ARPA Internet Protocol policy
RFC 902

Document Type RFC - Unknown (July 1984; No errata)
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Network Working Group                                          J. Postel
Request for Comments: 902                                    J. Reynolds
                                                                     ISI
                                                               July 1984

                     ARPA-Internet Protocol Policy

Status of this Memo

   This memo is a policy statement on how protocols become official
   standards for the ARPA-Internet and the DARPA research community.
   This is an official policy statement of the ICCB and the DARPA.
   Distribution of this memo is unlimited.

Introduction

   The purpose of this memo is to explain how protocol standards are
   adopted for the ARPA-Internet and the DARPA research community.
   There are three important aspects to be discussed:  the process, the
   authority, and the complex relationship between the DARPA community
   and the DDN community.  To do this some background must be given and
   some of the players described.

      DARPA = Defense Advanced Research Projects Agency
      DDN   = Defense Data Network

The DARPA World

   The DARPA world is headed up by the DARPA office.  DARPA sponsors
   research on many subjects with a number of contractors.  This set of
   contractors is called the "DARPA research community".  DARPA
   typically casts its research efforts into "programs" that involve
   work by several contractors.  One program is the "Internet Program",
   which is researching computer communications issues and constructing
   experimental communication systems.  When the experiments are
   successful, the results are often put into use to support further
   work in the Internet Program and other DARPA research programs.  In
   this way, DARPA developed the ARPANET, SATNET, Packet Radio Networks,
   and the Internet.

   In 1981 DARPA established the Internet Configuration Control Board
   (ICCB) to help manage the DARPA Internet Program.

Postel & Reynolds                                               [Page 1]



RFC 902                                                        July 1984
DARPA Internet Protocol Policy

The ICCB

   The concerns of the ICCB fall into two categories:

      Short Term Issues:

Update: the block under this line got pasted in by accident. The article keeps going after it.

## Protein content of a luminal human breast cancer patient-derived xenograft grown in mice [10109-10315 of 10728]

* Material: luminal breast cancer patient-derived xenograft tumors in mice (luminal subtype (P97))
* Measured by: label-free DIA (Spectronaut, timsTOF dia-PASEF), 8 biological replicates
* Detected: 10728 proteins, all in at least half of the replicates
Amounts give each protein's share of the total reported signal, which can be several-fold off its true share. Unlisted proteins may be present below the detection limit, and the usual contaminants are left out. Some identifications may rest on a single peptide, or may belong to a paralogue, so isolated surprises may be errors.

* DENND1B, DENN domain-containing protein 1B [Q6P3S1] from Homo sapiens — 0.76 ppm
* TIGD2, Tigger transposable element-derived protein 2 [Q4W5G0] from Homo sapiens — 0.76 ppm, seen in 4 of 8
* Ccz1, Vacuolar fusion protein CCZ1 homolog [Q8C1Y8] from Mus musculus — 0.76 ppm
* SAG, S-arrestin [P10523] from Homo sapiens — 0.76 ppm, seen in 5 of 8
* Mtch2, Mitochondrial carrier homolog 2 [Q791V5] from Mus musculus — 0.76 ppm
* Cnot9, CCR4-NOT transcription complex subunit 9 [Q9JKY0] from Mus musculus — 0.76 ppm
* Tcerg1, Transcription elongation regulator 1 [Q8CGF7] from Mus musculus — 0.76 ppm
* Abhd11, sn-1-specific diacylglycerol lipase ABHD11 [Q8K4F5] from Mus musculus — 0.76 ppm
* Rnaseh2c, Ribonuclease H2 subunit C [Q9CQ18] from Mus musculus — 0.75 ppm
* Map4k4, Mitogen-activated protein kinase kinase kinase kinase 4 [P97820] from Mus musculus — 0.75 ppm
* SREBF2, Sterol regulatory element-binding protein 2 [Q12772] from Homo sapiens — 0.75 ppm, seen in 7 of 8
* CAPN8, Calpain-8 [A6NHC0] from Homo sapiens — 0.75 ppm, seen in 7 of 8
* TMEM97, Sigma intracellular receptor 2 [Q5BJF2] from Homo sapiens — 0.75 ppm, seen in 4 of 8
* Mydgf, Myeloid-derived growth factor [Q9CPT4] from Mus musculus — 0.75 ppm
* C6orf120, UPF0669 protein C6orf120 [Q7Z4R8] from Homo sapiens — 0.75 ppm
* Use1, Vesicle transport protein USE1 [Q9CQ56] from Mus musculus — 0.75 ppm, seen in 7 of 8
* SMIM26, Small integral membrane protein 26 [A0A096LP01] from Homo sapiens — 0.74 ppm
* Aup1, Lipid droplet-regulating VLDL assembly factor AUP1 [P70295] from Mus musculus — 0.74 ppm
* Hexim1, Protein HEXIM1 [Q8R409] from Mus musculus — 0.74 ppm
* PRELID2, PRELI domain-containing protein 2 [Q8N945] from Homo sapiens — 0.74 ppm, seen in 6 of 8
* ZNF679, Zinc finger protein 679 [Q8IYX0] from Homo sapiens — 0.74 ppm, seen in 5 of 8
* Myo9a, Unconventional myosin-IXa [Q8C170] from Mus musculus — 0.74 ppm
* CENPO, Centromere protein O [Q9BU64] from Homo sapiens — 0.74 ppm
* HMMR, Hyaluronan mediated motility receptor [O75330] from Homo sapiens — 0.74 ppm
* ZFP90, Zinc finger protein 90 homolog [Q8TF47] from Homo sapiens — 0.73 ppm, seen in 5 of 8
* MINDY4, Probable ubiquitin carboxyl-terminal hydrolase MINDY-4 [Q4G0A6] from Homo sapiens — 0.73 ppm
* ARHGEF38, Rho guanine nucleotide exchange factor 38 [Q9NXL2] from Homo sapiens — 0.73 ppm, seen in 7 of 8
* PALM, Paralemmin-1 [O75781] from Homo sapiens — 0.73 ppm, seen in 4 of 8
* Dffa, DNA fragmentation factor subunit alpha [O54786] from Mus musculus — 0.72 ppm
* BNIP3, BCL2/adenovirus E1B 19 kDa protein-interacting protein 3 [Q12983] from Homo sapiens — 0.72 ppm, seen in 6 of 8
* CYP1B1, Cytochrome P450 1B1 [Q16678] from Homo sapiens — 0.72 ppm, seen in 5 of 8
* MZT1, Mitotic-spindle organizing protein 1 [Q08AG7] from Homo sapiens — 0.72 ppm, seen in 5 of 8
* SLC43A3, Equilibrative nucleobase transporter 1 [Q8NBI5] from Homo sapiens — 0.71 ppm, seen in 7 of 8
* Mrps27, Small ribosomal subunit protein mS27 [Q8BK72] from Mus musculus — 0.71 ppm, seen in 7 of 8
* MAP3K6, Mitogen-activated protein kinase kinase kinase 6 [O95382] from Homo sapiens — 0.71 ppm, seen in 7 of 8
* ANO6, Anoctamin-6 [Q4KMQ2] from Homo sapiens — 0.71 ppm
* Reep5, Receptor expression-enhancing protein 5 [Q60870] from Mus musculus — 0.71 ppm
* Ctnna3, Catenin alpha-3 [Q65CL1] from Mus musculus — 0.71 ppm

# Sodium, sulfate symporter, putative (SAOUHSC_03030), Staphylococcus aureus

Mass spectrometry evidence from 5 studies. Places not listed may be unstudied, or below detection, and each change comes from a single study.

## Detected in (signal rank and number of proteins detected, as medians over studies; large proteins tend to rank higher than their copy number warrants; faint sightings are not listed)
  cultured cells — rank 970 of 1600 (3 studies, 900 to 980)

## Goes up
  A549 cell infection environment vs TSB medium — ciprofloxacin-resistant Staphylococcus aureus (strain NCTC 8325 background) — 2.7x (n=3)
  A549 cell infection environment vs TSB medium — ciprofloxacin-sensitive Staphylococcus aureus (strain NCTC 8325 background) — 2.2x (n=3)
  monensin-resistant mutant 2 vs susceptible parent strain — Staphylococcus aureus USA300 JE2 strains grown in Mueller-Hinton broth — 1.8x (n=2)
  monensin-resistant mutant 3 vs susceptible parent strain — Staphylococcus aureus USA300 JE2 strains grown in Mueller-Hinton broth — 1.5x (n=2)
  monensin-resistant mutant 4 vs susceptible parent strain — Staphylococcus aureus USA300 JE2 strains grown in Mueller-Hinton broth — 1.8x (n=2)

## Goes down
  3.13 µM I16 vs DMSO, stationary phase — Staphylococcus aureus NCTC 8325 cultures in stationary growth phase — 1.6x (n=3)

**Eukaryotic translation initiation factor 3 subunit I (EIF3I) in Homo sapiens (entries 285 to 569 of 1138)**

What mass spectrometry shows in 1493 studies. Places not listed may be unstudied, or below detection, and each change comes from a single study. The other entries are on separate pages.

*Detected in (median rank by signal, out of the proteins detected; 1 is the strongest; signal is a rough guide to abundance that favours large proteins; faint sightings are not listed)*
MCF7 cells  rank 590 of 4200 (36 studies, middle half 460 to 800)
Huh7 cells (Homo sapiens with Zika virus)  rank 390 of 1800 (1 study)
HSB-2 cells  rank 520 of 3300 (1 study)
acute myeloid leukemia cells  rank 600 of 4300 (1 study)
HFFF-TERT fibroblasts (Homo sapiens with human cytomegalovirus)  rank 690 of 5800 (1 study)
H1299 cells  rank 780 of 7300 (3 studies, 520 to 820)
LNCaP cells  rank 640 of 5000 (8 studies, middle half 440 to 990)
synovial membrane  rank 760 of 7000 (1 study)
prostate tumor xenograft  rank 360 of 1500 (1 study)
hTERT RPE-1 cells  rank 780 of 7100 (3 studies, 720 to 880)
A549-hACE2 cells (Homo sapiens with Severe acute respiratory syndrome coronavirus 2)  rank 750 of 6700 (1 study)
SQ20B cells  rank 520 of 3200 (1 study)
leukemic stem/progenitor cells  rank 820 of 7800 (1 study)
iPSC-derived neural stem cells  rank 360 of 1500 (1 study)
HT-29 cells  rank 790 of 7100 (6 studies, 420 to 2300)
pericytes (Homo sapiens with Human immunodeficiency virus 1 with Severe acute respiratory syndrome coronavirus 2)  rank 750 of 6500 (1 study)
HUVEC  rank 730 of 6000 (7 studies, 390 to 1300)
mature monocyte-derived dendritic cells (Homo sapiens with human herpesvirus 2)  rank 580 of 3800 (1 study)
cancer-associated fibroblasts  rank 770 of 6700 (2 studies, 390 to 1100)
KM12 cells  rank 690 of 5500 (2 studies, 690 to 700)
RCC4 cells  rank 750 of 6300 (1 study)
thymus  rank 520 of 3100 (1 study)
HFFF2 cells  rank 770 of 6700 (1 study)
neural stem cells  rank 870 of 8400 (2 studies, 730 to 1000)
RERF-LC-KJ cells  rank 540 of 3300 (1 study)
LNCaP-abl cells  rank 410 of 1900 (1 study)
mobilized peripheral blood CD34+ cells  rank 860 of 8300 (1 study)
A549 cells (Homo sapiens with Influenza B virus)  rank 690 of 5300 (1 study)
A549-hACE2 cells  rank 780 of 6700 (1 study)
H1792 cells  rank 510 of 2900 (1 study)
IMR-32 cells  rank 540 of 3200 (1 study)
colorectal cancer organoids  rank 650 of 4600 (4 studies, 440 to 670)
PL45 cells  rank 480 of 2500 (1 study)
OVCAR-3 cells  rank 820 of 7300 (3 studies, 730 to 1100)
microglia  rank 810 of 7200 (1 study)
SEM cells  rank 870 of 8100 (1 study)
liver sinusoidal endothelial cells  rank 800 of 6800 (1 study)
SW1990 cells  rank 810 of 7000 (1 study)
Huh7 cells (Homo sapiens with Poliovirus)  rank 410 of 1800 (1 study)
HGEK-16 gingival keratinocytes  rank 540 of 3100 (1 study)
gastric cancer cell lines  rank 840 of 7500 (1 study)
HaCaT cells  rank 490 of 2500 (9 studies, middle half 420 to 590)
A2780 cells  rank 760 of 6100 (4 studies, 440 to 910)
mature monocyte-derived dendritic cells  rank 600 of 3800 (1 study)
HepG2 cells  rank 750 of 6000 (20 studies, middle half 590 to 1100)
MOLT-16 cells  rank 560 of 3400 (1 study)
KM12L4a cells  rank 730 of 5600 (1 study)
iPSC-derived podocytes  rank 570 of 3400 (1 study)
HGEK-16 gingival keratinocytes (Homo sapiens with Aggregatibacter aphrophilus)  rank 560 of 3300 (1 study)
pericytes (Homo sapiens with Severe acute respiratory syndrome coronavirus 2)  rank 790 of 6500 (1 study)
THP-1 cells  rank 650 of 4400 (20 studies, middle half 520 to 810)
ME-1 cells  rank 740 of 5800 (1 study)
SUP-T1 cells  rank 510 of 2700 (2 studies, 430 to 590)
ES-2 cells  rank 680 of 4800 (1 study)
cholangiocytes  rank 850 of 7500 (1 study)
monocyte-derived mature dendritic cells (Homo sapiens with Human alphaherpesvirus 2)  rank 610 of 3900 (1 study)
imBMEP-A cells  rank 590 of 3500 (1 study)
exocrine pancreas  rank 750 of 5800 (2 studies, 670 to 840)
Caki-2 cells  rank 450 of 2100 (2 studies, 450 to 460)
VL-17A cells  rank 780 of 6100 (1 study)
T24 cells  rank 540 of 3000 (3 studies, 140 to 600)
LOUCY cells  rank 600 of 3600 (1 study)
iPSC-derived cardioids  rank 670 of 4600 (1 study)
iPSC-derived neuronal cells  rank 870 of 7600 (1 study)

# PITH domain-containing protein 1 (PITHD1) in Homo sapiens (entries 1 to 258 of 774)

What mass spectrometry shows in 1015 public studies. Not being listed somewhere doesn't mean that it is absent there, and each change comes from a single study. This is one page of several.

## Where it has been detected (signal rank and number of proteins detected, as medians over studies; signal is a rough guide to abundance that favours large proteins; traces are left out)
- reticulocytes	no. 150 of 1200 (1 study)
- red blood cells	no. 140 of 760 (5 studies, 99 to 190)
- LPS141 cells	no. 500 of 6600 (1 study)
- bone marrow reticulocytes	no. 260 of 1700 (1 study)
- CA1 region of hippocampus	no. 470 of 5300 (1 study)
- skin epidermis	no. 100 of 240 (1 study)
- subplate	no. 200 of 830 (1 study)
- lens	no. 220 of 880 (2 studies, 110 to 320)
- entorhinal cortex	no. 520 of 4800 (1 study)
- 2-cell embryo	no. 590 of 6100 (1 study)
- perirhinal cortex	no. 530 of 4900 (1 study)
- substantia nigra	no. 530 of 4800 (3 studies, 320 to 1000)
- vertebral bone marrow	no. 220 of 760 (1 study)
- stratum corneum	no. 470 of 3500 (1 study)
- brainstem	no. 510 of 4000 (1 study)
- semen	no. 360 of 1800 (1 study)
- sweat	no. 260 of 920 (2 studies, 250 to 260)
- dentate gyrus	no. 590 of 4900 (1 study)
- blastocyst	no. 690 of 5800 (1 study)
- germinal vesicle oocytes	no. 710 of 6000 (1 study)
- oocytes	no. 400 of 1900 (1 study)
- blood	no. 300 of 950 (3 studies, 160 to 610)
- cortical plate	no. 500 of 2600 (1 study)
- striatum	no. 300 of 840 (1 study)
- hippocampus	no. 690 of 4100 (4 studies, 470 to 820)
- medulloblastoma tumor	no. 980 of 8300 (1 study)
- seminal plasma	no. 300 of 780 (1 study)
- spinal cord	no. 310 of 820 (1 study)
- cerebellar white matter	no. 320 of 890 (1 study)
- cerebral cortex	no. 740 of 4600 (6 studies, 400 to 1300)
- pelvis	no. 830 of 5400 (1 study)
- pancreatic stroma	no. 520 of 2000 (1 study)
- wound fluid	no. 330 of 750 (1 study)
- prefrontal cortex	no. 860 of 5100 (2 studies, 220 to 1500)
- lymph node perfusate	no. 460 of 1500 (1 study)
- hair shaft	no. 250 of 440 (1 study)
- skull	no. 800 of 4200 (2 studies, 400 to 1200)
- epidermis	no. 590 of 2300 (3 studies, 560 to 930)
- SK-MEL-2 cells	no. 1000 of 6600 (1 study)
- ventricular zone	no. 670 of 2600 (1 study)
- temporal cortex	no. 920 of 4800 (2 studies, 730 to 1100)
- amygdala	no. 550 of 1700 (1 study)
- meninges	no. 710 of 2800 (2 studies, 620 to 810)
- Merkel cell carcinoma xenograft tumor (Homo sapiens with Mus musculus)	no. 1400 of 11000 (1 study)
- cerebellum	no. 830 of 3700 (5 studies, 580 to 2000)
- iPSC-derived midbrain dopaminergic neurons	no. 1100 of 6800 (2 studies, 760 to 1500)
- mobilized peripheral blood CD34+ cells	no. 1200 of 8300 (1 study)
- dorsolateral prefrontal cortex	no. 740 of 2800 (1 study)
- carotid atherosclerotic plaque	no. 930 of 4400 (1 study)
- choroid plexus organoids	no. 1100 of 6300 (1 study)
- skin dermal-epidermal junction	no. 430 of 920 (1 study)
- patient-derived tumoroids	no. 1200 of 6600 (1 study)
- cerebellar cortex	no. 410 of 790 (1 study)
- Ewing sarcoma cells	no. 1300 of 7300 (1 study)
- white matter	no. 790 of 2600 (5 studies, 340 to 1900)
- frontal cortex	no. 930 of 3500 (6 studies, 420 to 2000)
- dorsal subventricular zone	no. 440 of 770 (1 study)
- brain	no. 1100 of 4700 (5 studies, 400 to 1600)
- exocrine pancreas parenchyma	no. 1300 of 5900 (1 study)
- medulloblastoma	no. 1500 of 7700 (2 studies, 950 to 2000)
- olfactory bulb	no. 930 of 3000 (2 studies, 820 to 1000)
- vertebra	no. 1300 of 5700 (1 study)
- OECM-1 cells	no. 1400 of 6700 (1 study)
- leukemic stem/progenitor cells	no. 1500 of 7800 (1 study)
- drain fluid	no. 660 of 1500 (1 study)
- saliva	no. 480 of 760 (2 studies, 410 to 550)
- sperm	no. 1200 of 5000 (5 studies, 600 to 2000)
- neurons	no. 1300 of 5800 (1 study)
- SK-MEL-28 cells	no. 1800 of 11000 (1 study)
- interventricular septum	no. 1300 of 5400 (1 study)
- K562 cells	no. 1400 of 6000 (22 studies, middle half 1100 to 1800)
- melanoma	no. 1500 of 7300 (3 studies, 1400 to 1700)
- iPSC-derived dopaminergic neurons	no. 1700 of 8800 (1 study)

Keeping the Internet operating as an on-going resource, i.e.,
         dealing with problems that arise due to the growth in the size
         of the system and the level of use of the system.  Sometimes
         this suggests research on new procedures and algorithms, or
         suggests changes to the existing protocols and procedures.
         Sometimes the results of long range research become available
         and their introduction into the current system becomes a short
         term concern.

      Long Term Issues:

         The ICCB also considers communication problems related to the
         Internet more abstractly.  The ICCB suggests to DARPA possible
         research topics and experiments.  The ICCB may act as a
         sounding board for ideas suggested by others.

   DARPA has delegated some aspects of the management of the Internet
   Program and operation of the (experimental) ARPA-Internet for the
   DARPA research community to the ICCB.

   The members of ICCB were chosen to represent a spectrum of interests
   and viewpoints.  The ICCB members are from different organizations,
   their individual backgrounds specialize in different operating
   systems and their viewpoints on computer communication issues are
   diverse.

   The chairman of the ICCB is also the "Internet Architect", and the
   assistant chairman is the "Deputy Internet Architect".  The ICCB
   currently has 12 members. The Internet Architect is Dave Clark of
   MIT, and the Deputy Internet Architect is Jon Postel of ISI.

The DDN World

   The DDN is a communication system for DoD operational use.  It
   integrates many networks and communication systems now used and
   planned within the DoD.  One part of the DDN system is networks that
   are also part of the Internet, specifically MILNET and the networks
   connected to it.

   The DDN is managed by the DDN Program Management Office (DDN-PMO).
   The DDN-PMO sets policy for the use of DDN facilities and enforces
   protocol standards established for use in the DDN networks.

Postel & Reynolds                                               [Page 2]



RFC 902                                                        July 1984
DARPA Internet Protocol Policy

   Within the DoD, there are three protocol committees: the Protocol
   Standard Steering Group (PSSG), the Protocol Standard Technical Panel
   (PSTP), and the Protocol Configuration Control Board (PCCB).  These
   committees have members that represent most elements of the DoD.
   Generally, they develop and recommend guidelines for protocol
   standardization and usage to the DDN-PMO, and to all of the DoD.  The
   PSSG is a policy setting committee for all of DoD on matters of
   protocols standards.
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